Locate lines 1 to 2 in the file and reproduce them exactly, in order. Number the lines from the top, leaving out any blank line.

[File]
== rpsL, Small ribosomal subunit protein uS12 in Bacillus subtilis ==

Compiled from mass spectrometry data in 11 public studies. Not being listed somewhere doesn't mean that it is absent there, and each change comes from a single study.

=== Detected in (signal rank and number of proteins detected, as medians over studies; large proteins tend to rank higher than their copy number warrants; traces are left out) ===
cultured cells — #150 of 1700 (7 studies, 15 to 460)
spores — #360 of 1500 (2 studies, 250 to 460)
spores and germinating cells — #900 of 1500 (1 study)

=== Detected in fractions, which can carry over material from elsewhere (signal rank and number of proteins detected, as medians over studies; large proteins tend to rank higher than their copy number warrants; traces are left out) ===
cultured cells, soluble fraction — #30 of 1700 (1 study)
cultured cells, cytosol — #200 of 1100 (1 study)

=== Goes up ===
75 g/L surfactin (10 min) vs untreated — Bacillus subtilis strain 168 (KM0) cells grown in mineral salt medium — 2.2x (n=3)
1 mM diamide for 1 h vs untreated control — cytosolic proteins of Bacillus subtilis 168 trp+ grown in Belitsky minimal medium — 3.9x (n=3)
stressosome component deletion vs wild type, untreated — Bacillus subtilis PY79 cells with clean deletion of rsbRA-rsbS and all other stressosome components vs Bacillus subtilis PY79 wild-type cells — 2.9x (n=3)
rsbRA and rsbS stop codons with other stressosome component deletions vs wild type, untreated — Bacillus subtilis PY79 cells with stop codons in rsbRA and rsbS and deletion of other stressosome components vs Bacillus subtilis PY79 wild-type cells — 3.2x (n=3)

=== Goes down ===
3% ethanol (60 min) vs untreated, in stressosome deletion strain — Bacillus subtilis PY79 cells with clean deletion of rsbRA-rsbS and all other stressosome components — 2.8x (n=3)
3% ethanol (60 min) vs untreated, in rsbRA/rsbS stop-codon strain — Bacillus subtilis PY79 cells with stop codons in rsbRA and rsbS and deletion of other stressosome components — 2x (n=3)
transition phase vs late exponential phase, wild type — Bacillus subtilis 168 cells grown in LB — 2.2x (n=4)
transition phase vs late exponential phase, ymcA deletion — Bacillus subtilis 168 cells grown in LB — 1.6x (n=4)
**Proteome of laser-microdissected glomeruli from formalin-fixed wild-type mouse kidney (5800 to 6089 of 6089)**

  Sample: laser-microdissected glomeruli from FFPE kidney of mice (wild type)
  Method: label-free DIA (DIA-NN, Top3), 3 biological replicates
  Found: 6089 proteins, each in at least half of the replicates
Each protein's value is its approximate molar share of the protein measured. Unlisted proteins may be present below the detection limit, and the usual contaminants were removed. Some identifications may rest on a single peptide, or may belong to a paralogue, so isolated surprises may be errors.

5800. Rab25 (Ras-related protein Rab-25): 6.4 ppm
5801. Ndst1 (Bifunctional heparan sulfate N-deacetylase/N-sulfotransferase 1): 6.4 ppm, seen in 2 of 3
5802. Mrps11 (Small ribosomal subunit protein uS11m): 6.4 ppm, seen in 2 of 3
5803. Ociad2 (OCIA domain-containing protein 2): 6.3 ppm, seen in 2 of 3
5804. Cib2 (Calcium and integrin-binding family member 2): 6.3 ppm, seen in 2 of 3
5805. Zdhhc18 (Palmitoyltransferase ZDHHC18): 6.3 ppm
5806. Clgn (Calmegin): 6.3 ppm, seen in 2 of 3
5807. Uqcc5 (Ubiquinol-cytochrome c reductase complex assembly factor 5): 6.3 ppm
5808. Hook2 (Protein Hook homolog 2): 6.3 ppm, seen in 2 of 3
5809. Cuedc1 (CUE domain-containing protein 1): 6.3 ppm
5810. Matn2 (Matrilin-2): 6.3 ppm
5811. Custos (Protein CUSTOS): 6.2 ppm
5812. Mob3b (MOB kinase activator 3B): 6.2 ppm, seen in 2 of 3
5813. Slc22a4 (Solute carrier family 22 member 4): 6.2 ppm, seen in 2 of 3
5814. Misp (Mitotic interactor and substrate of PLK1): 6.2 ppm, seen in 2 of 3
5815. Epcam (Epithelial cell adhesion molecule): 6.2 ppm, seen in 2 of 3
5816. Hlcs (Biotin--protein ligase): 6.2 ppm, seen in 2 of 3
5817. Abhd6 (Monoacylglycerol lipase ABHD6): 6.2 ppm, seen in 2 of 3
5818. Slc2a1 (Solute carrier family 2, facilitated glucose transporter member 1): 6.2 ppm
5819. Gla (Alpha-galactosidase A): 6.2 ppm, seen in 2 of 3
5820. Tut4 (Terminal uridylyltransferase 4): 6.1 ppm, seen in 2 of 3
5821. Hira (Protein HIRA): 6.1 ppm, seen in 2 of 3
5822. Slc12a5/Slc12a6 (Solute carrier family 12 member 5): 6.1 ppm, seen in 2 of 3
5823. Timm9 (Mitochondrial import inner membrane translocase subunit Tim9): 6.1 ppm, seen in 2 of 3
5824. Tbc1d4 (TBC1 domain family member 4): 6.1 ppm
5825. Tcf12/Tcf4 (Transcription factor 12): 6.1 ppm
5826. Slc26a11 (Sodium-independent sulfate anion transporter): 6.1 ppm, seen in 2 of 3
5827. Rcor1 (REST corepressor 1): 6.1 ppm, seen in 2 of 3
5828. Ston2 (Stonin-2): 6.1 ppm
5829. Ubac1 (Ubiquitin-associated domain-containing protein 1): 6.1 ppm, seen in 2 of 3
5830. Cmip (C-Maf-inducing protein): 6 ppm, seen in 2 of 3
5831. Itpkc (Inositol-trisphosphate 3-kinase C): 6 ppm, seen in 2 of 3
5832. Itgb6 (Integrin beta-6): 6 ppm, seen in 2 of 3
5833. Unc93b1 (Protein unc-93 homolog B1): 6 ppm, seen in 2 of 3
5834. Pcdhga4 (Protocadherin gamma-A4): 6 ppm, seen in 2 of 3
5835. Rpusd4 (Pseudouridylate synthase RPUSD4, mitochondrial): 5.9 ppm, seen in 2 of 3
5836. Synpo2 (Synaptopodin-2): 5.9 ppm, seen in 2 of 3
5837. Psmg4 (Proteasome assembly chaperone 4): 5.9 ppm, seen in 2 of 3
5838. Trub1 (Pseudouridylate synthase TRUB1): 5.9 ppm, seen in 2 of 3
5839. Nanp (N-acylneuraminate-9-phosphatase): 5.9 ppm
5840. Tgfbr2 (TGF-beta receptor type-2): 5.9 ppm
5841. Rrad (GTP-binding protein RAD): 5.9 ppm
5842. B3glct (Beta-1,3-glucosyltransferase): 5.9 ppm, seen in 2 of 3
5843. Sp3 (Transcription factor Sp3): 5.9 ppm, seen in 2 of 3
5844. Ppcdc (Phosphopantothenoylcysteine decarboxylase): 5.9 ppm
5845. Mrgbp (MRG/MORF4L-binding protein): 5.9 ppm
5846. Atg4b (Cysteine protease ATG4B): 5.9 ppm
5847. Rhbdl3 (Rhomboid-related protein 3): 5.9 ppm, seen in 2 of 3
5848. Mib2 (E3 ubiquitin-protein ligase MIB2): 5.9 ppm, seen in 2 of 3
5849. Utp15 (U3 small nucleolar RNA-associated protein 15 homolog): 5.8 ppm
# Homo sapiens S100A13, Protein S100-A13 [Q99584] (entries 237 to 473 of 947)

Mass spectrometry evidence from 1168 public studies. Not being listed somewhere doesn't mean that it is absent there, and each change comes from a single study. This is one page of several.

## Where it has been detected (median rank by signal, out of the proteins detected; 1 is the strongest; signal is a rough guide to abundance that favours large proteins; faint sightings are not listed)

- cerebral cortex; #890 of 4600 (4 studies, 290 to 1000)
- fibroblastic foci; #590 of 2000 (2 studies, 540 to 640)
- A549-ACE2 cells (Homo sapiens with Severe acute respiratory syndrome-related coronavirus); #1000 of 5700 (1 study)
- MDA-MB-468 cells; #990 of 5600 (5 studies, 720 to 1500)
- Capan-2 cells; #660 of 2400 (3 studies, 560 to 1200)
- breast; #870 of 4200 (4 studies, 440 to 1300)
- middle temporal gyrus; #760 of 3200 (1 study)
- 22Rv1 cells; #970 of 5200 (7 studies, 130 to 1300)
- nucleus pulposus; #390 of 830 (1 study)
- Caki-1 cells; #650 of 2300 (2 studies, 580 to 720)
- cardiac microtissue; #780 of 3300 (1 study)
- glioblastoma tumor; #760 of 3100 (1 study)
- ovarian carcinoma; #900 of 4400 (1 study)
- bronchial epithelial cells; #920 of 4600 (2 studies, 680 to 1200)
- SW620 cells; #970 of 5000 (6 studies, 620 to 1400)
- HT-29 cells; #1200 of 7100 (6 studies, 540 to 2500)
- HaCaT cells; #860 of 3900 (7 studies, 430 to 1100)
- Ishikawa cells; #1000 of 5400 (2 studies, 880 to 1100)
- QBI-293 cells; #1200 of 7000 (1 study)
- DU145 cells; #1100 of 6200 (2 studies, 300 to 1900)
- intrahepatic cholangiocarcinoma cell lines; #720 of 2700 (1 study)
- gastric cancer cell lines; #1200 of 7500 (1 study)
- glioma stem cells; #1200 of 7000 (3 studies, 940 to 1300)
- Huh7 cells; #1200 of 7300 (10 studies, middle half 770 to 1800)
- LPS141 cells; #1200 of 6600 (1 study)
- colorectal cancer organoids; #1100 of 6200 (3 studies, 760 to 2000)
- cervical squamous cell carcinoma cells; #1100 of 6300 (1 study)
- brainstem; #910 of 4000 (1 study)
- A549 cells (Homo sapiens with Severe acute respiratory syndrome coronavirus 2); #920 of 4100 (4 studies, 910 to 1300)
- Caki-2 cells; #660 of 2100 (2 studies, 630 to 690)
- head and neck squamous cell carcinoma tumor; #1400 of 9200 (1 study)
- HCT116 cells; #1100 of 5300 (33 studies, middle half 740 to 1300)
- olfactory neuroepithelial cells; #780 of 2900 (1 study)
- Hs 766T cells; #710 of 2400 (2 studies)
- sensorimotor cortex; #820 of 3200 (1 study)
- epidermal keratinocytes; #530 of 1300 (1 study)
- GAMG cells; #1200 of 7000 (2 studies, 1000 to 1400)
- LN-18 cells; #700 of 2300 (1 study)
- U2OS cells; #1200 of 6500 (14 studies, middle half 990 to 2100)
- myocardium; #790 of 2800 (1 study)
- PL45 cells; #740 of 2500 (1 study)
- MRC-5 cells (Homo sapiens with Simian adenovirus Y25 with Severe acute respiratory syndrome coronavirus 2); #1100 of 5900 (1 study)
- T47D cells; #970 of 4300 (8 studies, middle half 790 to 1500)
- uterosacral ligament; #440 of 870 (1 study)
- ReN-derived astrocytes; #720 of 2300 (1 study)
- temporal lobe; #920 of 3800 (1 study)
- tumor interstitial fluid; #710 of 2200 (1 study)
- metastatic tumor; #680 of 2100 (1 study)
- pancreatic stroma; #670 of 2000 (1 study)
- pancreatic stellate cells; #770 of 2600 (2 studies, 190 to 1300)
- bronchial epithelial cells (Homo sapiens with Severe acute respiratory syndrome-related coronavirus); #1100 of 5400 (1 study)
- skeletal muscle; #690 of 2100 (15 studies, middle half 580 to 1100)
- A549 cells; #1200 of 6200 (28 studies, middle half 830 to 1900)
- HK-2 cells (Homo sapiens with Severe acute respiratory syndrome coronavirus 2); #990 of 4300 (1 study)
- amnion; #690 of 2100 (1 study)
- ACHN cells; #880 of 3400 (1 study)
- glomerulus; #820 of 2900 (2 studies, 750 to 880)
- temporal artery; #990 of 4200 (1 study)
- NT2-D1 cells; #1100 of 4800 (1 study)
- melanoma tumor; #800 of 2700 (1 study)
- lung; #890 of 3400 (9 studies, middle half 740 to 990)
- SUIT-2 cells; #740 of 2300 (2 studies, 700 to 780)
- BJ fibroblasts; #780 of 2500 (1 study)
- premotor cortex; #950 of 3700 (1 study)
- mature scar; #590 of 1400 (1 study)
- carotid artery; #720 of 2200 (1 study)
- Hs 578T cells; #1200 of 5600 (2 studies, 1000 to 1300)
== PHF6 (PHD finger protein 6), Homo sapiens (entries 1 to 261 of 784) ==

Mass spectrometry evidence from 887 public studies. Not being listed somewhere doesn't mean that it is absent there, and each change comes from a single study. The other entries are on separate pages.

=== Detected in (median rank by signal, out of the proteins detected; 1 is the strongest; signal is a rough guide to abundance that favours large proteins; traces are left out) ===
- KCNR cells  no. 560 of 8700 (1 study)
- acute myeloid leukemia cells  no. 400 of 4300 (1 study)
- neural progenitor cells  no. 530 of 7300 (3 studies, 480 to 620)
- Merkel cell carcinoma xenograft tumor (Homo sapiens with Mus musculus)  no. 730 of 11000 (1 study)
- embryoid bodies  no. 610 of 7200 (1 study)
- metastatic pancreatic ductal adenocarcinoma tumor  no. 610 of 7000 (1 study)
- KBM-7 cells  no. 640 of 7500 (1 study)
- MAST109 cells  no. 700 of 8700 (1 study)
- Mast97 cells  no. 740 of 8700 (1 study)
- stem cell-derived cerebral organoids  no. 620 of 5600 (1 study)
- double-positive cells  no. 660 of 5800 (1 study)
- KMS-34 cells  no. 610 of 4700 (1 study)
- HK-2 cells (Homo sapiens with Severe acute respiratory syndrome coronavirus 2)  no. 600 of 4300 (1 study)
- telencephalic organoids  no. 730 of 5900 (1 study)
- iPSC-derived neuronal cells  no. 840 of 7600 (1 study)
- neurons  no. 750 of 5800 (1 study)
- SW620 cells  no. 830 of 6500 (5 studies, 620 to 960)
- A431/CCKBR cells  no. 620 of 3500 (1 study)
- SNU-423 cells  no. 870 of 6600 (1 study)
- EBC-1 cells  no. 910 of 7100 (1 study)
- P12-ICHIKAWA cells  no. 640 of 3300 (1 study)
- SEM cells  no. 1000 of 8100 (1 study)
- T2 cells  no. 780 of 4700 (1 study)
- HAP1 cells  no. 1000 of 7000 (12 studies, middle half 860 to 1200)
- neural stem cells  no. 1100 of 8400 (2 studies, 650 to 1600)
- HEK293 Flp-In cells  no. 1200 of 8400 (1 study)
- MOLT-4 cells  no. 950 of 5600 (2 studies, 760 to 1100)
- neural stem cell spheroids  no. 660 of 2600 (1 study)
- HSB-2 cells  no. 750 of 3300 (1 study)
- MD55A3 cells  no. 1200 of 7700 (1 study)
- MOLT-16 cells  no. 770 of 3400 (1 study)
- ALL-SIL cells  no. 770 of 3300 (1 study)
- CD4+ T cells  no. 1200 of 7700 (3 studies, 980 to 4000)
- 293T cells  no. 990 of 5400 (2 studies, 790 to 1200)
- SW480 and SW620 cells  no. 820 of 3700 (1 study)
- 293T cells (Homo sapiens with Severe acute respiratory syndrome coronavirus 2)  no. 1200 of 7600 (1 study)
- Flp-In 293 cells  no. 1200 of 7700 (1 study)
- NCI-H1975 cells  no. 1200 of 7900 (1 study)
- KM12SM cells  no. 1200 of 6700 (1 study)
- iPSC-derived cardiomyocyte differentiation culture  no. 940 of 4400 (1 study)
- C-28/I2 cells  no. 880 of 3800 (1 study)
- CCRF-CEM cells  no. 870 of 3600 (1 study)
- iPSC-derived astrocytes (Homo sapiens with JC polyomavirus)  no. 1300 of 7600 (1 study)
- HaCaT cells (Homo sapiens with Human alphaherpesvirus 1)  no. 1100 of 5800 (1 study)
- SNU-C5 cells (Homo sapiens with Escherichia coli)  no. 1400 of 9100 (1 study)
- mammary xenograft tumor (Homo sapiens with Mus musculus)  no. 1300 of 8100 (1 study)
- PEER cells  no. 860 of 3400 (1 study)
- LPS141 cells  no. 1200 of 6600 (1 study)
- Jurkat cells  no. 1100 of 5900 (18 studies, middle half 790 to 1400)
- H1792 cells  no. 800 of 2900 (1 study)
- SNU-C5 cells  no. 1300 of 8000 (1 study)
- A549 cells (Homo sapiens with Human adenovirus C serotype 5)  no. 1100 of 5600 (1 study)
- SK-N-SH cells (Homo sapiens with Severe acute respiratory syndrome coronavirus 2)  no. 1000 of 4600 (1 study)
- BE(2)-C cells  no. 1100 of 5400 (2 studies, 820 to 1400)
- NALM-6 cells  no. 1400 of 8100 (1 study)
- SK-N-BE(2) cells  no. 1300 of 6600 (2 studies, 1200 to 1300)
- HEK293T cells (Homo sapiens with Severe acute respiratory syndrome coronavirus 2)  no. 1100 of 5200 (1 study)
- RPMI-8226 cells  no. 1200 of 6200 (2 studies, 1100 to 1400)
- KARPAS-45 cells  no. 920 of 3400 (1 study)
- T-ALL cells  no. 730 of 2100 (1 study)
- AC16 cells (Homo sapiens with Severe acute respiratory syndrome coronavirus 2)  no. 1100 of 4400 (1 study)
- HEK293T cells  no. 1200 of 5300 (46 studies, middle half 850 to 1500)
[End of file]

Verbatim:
== rpsL, Small ribosomal subunit protein uS12 in Bacillus subtilis ==

Compiled from mass spectrometry data in 11 public studies. Not being listed somewhere doesn't mean that it is absent there, and each change comes from a single study.